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Lethbridge Herald Newspaper Archives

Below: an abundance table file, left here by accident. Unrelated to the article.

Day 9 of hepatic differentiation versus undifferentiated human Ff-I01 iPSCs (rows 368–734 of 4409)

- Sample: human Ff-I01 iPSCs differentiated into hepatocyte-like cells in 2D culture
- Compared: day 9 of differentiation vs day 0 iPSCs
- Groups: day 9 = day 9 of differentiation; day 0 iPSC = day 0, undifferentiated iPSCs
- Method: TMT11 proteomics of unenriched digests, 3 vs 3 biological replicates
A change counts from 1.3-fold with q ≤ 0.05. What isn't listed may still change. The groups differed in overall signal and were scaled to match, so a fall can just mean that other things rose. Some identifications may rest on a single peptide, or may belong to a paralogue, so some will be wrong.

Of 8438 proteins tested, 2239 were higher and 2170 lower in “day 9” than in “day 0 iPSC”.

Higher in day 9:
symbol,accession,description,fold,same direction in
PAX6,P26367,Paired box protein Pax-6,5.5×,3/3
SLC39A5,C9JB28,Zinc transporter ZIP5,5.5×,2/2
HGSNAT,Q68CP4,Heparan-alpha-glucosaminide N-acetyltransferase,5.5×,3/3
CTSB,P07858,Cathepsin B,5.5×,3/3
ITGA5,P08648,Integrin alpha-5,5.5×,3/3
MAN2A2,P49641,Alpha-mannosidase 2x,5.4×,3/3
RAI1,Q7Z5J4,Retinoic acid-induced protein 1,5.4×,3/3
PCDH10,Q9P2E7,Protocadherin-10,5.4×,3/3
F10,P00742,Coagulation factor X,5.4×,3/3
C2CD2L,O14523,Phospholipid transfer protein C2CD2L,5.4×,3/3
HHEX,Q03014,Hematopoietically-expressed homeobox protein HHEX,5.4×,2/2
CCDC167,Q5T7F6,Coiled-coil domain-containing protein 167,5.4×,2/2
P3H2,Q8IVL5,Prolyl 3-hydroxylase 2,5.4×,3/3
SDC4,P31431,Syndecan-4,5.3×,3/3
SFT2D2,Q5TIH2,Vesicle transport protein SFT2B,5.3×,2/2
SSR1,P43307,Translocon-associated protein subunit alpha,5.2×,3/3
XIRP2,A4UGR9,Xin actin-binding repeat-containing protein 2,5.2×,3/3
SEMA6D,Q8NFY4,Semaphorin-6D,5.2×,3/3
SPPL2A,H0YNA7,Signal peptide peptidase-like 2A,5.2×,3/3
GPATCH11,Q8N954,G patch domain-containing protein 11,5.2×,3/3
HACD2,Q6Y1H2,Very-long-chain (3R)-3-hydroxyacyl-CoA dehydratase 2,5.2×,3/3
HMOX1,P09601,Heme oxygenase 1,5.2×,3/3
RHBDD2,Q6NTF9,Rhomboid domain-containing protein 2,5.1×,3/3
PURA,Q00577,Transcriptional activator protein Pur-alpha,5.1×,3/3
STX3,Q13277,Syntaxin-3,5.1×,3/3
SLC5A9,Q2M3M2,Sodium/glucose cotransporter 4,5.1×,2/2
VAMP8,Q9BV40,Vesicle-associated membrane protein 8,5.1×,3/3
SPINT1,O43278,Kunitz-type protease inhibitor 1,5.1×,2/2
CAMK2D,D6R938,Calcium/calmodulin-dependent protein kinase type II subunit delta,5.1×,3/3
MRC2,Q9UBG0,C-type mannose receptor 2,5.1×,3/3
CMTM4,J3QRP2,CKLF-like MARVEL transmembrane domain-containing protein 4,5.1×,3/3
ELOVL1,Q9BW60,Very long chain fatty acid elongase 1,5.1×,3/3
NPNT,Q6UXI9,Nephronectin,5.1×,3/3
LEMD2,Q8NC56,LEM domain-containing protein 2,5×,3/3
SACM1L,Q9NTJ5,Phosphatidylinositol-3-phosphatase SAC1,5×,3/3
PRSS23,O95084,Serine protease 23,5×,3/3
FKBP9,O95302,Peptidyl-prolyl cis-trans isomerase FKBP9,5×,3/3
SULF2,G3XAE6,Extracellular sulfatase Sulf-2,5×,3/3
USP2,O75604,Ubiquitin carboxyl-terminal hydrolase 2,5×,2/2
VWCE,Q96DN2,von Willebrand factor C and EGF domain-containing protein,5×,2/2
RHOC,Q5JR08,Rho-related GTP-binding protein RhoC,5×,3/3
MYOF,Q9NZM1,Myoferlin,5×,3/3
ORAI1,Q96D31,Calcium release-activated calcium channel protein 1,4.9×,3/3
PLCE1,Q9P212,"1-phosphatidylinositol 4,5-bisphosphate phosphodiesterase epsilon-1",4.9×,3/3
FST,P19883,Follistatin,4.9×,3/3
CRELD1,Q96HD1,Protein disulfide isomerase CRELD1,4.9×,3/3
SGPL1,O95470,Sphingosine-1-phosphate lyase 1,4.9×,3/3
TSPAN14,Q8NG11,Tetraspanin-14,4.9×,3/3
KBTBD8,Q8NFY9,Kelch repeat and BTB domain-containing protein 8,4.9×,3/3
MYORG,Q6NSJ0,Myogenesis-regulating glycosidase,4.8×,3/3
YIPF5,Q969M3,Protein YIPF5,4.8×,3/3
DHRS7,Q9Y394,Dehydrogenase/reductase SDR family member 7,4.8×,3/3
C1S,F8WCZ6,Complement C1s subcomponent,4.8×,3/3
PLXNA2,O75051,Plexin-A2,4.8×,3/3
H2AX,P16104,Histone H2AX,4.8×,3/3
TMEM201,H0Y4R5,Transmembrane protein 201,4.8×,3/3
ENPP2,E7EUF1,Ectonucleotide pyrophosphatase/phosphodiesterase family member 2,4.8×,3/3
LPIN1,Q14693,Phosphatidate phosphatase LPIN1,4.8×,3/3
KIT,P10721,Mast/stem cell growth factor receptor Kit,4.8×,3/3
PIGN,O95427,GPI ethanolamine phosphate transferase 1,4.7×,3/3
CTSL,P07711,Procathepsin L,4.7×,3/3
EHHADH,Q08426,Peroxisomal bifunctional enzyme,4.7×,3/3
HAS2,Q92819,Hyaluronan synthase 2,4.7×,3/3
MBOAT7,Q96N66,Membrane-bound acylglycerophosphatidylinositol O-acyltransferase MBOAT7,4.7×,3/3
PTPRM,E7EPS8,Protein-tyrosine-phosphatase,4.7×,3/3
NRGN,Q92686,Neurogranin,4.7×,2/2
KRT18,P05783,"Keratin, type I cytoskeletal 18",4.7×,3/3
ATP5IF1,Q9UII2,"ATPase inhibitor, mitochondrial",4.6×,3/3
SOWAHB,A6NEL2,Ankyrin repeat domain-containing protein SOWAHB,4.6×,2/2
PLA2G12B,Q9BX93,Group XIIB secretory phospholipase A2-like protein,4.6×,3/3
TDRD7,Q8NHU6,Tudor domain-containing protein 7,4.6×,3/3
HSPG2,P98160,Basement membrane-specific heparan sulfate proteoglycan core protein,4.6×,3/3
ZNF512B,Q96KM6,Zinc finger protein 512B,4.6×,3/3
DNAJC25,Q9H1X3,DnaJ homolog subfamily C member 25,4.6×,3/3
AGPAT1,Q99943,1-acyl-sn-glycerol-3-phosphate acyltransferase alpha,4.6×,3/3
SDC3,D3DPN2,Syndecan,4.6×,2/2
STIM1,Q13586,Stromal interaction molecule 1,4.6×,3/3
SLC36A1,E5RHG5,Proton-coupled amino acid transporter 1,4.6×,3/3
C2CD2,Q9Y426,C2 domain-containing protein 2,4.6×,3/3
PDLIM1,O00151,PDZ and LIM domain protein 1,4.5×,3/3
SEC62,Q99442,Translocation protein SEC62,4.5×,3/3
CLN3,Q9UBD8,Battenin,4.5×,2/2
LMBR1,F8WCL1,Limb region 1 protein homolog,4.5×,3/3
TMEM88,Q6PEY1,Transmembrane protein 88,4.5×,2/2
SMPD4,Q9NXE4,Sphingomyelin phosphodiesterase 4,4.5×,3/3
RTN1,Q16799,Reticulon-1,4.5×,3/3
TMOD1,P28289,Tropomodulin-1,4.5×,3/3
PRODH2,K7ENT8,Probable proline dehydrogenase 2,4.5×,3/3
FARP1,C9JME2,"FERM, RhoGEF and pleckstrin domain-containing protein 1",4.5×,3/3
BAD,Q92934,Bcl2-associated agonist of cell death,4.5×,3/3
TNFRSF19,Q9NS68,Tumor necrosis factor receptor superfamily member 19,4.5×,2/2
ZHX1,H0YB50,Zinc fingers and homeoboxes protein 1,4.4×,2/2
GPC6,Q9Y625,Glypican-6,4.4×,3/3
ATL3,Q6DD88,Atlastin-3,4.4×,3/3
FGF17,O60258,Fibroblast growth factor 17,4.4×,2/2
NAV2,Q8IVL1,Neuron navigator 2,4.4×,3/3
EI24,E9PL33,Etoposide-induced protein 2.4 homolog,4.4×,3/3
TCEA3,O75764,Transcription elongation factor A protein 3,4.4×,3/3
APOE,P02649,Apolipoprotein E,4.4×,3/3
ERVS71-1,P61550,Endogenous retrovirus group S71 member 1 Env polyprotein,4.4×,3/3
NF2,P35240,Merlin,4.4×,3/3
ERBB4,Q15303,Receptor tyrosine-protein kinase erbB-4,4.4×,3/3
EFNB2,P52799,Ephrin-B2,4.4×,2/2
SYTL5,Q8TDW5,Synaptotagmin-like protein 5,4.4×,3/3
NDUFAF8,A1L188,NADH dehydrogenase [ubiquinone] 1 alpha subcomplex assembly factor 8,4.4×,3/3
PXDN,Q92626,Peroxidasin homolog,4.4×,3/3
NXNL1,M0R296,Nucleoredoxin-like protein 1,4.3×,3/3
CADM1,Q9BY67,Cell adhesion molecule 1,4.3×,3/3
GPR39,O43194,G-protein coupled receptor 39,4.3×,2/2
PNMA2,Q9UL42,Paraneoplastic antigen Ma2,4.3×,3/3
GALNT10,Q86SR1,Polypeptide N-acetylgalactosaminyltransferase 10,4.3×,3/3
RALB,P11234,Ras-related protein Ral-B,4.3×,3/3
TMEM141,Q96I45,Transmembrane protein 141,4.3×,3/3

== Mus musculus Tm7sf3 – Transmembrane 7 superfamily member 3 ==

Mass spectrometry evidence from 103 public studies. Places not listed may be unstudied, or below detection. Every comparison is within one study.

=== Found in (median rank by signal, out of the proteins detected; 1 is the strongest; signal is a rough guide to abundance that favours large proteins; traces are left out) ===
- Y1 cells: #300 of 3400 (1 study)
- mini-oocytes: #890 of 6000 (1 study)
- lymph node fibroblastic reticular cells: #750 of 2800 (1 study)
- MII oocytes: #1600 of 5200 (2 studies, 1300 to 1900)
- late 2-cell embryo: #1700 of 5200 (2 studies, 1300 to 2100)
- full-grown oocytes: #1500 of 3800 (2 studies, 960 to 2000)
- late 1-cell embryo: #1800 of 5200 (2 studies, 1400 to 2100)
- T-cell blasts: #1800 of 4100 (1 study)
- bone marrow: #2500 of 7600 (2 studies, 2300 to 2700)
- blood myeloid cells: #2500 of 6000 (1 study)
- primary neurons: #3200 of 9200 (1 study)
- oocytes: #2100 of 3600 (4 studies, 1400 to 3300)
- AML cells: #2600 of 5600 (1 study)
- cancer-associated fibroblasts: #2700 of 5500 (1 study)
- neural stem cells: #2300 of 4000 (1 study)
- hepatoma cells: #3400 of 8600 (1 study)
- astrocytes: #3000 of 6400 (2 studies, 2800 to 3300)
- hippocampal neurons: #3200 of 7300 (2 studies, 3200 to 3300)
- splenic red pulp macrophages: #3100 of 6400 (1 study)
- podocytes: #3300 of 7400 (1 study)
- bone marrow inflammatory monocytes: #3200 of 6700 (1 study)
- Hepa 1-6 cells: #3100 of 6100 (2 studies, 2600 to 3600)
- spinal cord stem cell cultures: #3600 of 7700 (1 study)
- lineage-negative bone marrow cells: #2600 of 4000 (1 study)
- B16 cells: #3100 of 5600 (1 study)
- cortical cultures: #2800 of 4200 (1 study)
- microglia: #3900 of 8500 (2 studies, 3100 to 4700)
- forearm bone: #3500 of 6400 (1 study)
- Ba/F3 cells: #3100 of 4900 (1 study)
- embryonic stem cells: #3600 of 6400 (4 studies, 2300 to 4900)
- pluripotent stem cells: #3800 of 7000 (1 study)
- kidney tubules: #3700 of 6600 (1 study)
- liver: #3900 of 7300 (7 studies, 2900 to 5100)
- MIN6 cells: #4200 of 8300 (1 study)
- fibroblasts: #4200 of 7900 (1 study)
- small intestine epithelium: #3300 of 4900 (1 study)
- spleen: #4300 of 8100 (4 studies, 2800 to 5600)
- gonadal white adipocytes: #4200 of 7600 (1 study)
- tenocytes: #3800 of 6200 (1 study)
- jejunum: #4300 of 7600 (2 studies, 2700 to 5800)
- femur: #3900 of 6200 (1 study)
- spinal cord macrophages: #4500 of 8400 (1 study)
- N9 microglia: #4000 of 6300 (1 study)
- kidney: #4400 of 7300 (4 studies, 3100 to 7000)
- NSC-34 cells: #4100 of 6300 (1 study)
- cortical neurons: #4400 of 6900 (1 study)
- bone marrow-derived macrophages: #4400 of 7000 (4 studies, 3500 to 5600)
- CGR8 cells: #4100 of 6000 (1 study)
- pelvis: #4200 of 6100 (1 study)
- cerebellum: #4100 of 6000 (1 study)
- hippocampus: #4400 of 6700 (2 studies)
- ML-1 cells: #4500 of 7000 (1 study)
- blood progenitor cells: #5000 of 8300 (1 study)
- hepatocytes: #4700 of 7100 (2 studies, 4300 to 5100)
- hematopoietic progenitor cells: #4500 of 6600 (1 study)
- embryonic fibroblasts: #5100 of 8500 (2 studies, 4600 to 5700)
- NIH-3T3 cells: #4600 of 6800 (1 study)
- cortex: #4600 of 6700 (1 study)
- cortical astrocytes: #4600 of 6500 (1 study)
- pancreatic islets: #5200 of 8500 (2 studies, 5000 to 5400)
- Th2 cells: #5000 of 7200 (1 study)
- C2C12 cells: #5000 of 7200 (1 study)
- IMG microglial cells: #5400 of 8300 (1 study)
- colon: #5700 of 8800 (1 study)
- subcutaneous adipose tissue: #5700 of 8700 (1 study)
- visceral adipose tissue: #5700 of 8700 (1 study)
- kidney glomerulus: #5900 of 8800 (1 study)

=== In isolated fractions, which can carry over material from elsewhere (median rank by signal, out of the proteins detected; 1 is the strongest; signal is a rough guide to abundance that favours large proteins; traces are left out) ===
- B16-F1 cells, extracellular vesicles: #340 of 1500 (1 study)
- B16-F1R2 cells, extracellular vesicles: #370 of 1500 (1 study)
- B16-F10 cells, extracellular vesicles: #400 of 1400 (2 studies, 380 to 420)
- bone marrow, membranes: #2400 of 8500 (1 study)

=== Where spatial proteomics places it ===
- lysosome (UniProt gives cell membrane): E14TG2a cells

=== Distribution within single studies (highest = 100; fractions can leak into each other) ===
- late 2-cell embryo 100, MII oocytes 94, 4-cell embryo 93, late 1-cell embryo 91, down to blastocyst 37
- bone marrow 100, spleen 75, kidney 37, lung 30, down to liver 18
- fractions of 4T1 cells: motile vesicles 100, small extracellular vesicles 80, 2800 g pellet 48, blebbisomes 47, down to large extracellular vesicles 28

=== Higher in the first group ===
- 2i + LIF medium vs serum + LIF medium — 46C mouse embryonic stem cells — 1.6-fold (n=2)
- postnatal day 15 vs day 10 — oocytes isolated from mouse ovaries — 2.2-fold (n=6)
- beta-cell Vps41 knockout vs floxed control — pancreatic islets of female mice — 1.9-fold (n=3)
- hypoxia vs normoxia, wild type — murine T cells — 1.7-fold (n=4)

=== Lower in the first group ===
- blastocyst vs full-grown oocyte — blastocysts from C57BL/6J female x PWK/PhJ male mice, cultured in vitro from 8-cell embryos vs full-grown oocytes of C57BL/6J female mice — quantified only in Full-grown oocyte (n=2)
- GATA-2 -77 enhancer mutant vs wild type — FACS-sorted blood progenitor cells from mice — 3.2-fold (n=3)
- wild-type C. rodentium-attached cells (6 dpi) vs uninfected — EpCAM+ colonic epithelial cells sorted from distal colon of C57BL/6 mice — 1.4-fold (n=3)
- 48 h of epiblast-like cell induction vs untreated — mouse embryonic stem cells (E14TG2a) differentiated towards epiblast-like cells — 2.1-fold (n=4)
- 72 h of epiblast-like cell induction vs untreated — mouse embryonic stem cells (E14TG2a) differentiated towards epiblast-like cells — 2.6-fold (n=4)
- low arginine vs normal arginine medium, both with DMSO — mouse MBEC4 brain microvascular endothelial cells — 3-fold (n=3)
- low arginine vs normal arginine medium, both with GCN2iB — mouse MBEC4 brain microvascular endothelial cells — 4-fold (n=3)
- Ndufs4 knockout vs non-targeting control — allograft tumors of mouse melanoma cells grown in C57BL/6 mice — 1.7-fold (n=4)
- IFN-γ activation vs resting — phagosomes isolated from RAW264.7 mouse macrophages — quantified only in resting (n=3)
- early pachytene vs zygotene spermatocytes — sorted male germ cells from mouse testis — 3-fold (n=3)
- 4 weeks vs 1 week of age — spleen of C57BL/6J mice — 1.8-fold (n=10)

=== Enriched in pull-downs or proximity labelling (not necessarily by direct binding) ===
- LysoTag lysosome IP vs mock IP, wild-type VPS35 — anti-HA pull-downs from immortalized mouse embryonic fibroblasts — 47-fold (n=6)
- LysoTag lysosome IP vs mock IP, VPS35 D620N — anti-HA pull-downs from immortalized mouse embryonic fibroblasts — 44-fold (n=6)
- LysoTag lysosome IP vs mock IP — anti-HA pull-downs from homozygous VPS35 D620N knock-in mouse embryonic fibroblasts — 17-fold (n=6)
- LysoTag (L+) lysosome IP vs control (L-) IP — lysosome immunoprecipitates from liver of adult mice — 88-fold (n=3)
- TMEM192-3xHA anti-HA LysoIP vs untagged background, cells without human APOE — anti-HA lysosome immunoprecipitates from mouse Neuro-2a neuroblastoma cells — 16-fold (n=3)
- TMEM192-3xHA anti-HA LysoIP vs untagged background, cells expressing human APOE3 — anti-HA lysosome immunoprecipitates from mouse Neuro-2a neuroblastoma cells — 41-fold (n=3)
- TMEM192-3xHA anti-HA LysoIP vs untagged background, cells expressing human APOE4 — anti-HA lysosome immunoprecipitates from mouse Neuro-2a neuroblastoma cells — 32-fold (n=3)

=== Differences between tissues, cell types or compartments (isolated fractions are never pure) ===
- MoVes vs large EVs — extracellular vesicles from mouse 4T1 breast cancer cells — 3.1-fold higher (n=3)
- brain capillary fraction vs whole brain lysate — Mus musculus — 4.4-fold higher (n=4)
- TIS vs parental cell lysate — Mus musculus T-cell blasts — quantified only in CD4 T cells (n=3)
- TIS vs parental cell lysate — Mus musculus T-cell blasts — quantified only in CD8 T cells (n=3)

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Lethbridge Herald, The (Newspaper) - August 1, 1973, Lethbridge, Alberta Ask Andy Making glass Andy sends a complete 20 volume set of the Merit Stu- dents Encyclopedia to Celia age of Barring- for her How can they make glass from The main ingredient is a special sand with a high con- tent of a mineral called silica. The earth uses a recipe that changes silica into shiny black which is a natural glass. The secret is enough heat to melt and fuse silica to form a tacky substance. When this it is hard glass. The manufacturers of glass use nature's basic plus many improvements and refinements Different types of sand con- tain various but al- most all of them contain silica. Only sands that contain very high percentages of silica are suitable for making glass. Sil- ica is the most plentiful and in many ways the most won- derful of the earth's rocky in- gredients. It forms ag- ates and a long list of other semi-precious plus a multitude of ordinary in- cluding which is the hardest common mineral. This wonder mineral Is a simple chemical compound of the plentiful elements oxygen and silicon. as so often what nature can mankind can do better. Nature uses the heat from fiery vol- canoes to change sliica into ob- the natural glass min- eral found among the lavas of our Western mountains. Thous- ands of years people dis- covered how to change silica sands into glass and even how to tint it to resemble precious gems. Nowadays a manufacturersg plant may have recipes for making different kinds of glass. In all of them the main ingredient is usually in the form of hard grains found in sand or sandstones. All of them require very high temp- eratures to melt aad fuse the gritty grains to form ttie tacky stubstance that cools to be- come glass Other ingredients in the ba- sic recipe are alkali and lime. The alkali causes the silica to melt with less but the fin- ished glass tends to dissolve in water. The lime is added to make the glass durable an d waterproof. The basic recipe for ordinary window glass requires 72 pounds of silica to about 15 pounds of alkali and about nine pounds of lime. The silica comes in sand or crushed sand- the alkali usually is in potash or soda the lime is added with crushed limestone. This basic recipe must be heat- ed to 3000 degrees which is as hot as a blast fur- nace used to smelt iron. This seething heat separates the molecules in the sturdy crystal structure of the silica. As the mixture the par- ticles flow around and fuse to- gether in a different structure. The molten material is or thick and sticky. In this it is taken from the furnace and molded or blown into its final shape. The hot viscous material sets hard quite so the shaping must be done in a hurry. There is no sign of sandy grains in the finished glass be- cause their silica molecules have been fused and remod- led. Alumina and boric oxide are added to heat-resistant rec- but they are not visible in glass baking dishes. Traces of iron or chromium in the mixture are remodeled to add a greenish tint to glass bottles. Traces of selenium or ropper oxide also seem to dis though actually they add ruby red tints to the fin- ished glass. Questions asted by children of Herald readers slionld be mailed to Ask P.O. Box 765. Hontiugton California 92648. Chronicle Publishing Co. Fun with figures By J. A. H. HUNTER Uncle Andy had addressed the stamps to so the boy took what he fancied before giving the rest to his sister. kept 10 more than half you'd have had if you'd givp me 10 more than half of what you she declared. it's Steve grinned. he told her. '1 gave you 10 more than half what you'd have bad if I'd kept 10 less than half what I gave How many stamps for Yes terday's BAND was 1274. Your horoscope By JEANE DIXON Your birthday The early part of the year is roughest. Once you've come to terms with all comnieners to build for you. Spiritual growth springs is reflected in happier relations hips. To- day's natives are candid in- dividuals who prefer self-ful- fullment to great political power. ARIES 21-April You'll be glad you swallowed ycur pride and did the tactful thing today all day long. Find a show or party for diver- sion. TAURUS 20-May Expect some uphill struggles on your job. Be determined to cover at least the main re- sponsibilities. GEMINI 21 June Deals to improve or consoli- date home and business holdings are favored. But there's no great rush to gat into important action. CANCER 21 July Endless rounds of discussion fill the most of it a little removed from harsh reality. Continue checking facts. LEO 23 Aug. Even routine activities are tense and unsettled Let peo- ple of authority avoid unnecessary travel. Auourt 1973 THE LETHMIDGE HERALD VIRGO 23 Sept. Expect significant informa- tion to be incomplete. Ask questions rather than go along with anything you don't understand. LIBRA 23 Oct. Today you come into a steep improvement in your potential powers. Step right up and claim your own. SCORPIO 23 Nov. This is another day bringing you information as to the best course to and intuition as to what to do. SAGITTARIUS 22-Dec. What seems to ba a bar- gain may not be. Thsre's poten- tial co-operation on all assume leadership. CAPRICORN 22 Jan. Do it yourself if you want it right. after rou- do something for your own amusement. AQUARIUS 20 Feb. W Your though firm- ly are not the it's time that you did something about them. PISCES 19-March Ycur methods of operation corns to perhaps question. Be at let the truth defend itself. Continue as usual. The Chicago DON'T HAVE TO SEE AWTHIN6 i WHAT A WASTE OF MONEY-5PENPIN6tT ON- CLASSES FOR A UWDOHOU WEAR THOSE 5TWIIHOOMN6 W POtft NEEP 6LASSE5 TO scRoe vo ANPMAKE BEOS.' SPEAKING OF MNE ARE 6E61NNINS TO STEAM OP.1 I TUMBLEWEEDS-By Tom K. Ryan SO OUR ANCESTORS HERE PROM PD MAY THE 0IK7 OF PAKAPISE MOLT UPON HIS BLONDIE-By Chic Young LAWRENCE E. M. D. What is sinus WHO'S THE BOSS 1KJ OR MRS. BUMSTEAO e-l BEETLE BAILEY-By Mort Walker GOREN ON BRIDGE BY CHARLES R. GOREN e im. CMun North deals. Both sides vul- nerable. NORTH AK53I AST 0 K A Q .H 2 WEST EAST Q 10 8 A J 9 OK8 062 0 9 8 7 4 Z SOUTH Q J 10 S 4 1 0 AS The ptorth East South 1A Pass 1 V Pass 1 Pass 2 9 Pass 4 V Pass Pass Pass Opening Queen of o Are the players of today better than the stars of years gone There is no question but over the bidding theory has made tremendous strides. A team of modern experts would outbid the stars of three decades ago with comparative ease. In the play of the the difference is less marked. The skill needed in whist and auction bridge was as great as that needed today for contract. To back up my here is a hand played some 40 years ago by the late Willard one the finest play- en of his day. The auction Is a model even by today's standards. When rebid his hearts despite the fact that North had bid both black his partner realized that be probably had a six- card suit and that the com- bined holding should offer a good play for game. West made his natural lead of the queen of dia- monds. Declarer's chtnces were relatively good if he could prevent West from leading thru the king of spades. Dummy's clubs could be used for discards after the king was driven out. Declarer's urgent problem was an entry to his hand. If he could get he could make his contract if West held either the king of clubs or the king of hearts. Declarer overcame his en- try difficulties by overtaking the king of diamonds with the The queen of hearts was covered fay the king and won by the ace. Declar- er reentered his hand with the jack of m the process drawing the out- standing and led the ten of clvJbs. When West turned up with the long in this suit as declarer made all thirteen dis- c a r d i n g his three losing tpades On the clubs. Had West failed to cover the first declarer should not repeat the fi- nesse. he should abandon trumps for the mo- ment and switch to the club finesse. Dear Dr. Lamb Could you write about the diagnosis re- ferred to as tachycar- dealing with the heart Is this diagnosis damaging to the Is there a treatment for etc. Dear Reader Doctors use terms to classify different dis- eases and even different func- tions of the body. Heart spe- cialists refer to the normal beating mschamsm of the heart at its normal between 60 and as normial sinus rhythm That is what most of us have when we are resting quietly and aren't drinking too much smok- ing too many cigarettes or over- ly excited about a football game. When the normal heart beating mechanism speeds up so that the rate is over 100 per minute it is called sinus tachy- cardia. Its real significance depends on its cause. If it is an indica- tion of poor physical one should do something about that problem. If it is from cig- arettes and the answer is obvious. If it is from anx- why then one should find out what is producing the anx- iety and deal with the basic problem. A fast heart rate is sometimes an indication of an overactive thyroid. A fast heart rate is just a symptom like an elevated body temperature. If you exercise a little bit so that you speed up your you'll have And if you have usual functions for a person in reasonably good physical when you it should disappear. In- some people have be- cause of seeing the doctor. Dear Dr. Lamb I am 24 and have one child which my doctor delivered by Cesarean section. I had x-rays which my doctor said showed a pelvis too small for a nine pound breech baby to pass through. I didn't have time to give it much thought since I went into labor that same day. I know that you are not to wait until labor be- gins before a section but my water had broken and my con- tractions had started coming at about four minutes but they almost stopped in a couple of hours. Now that you know a little something about the would you please give me the straight facts about a section. What are the do's and don'ts that make a doctor do such sur- Dear Reader Perhaps the common good medical indica- tion for Cesarean section is when a normal birth cannot be accomplished through the bony pelvic birth canal. Some wo- men have a small pelvis and measurements a c c o mplished early in pregnancy should i identify this problem in most instances. Once a woman has had a Cesarean section many obstet- ricians then feel that all sub- sequent pregnancies should also be delivered by Cesarean. The concern here is that the scar from the previous incision in the uterus might rupture dur- ing the forceful contractions of normal labor. You are correct in saying that it is preferable to do the section before the water has broken and before significant contractions have started. The natuie of pregnancy and being what it it is not too surprising that every once in awhile labor gets well under way or even the water breaks before the woman is able to get to the hospital for oper- ative delivery. Send your questions to Dr. in care of this news- P.O. Box Radio City New N.Y. 10019. For a copy of Dr. Lamb's new booklet on diver- send 50 cents to the same address and ask for booklet. Today in history By THE CANADIAN PRESS Slavery was abolished in all Bntish possessions 139 years ago today-4n but it was not until the vic- tory of the Union in the Civil War that slaves were freed in the United States. The opening up of the West In- dies and the southern states of America had made slav- ery a lucrative trade in the New World. In the latter part of the 18th century and the beginning of the 19th century the public con- science was aroused at the horror and suffering of this traffic. Internal trading of continued in the United States. House of Com- mons endorsed a gqyero- ment decision to send up to 500 Canadian signallers to the Congo to serve with the UN peace force. IT WAS MOT OH THAT LI'L ABNER-By Al Capp HOME AM' I ALL OVER TV VIEWERS ARE EQUALLV EAGEP TO TASTE ROAST CHEAPLING----- CHo. ARCHIE-By Bob Montana 11 THOUGHT VOU AAEANT YDUR IN I GAVE HIM PRECISE LETTING V INSTRUCTIONS HI AND LOB-By Dik I NEVER REALIZED GOLF WAS SUCH A CRUEL SAME i SHORT RIBS-By Frank O'Neal HAGAR the HORRIBLE-By Dik TO 05 UT6 FOR tlVE A 6000 MIND 1D1URNV3U INTO A NOWIM 3 flEALLY BUGS BUNNY WHAT HE'S FAWNS THAT SLEEP- WALKINJS WOUTINE- AOA'Ni WEFW1GEWATOR .-HMMMJ ON M3UR WAY BACK ME A ;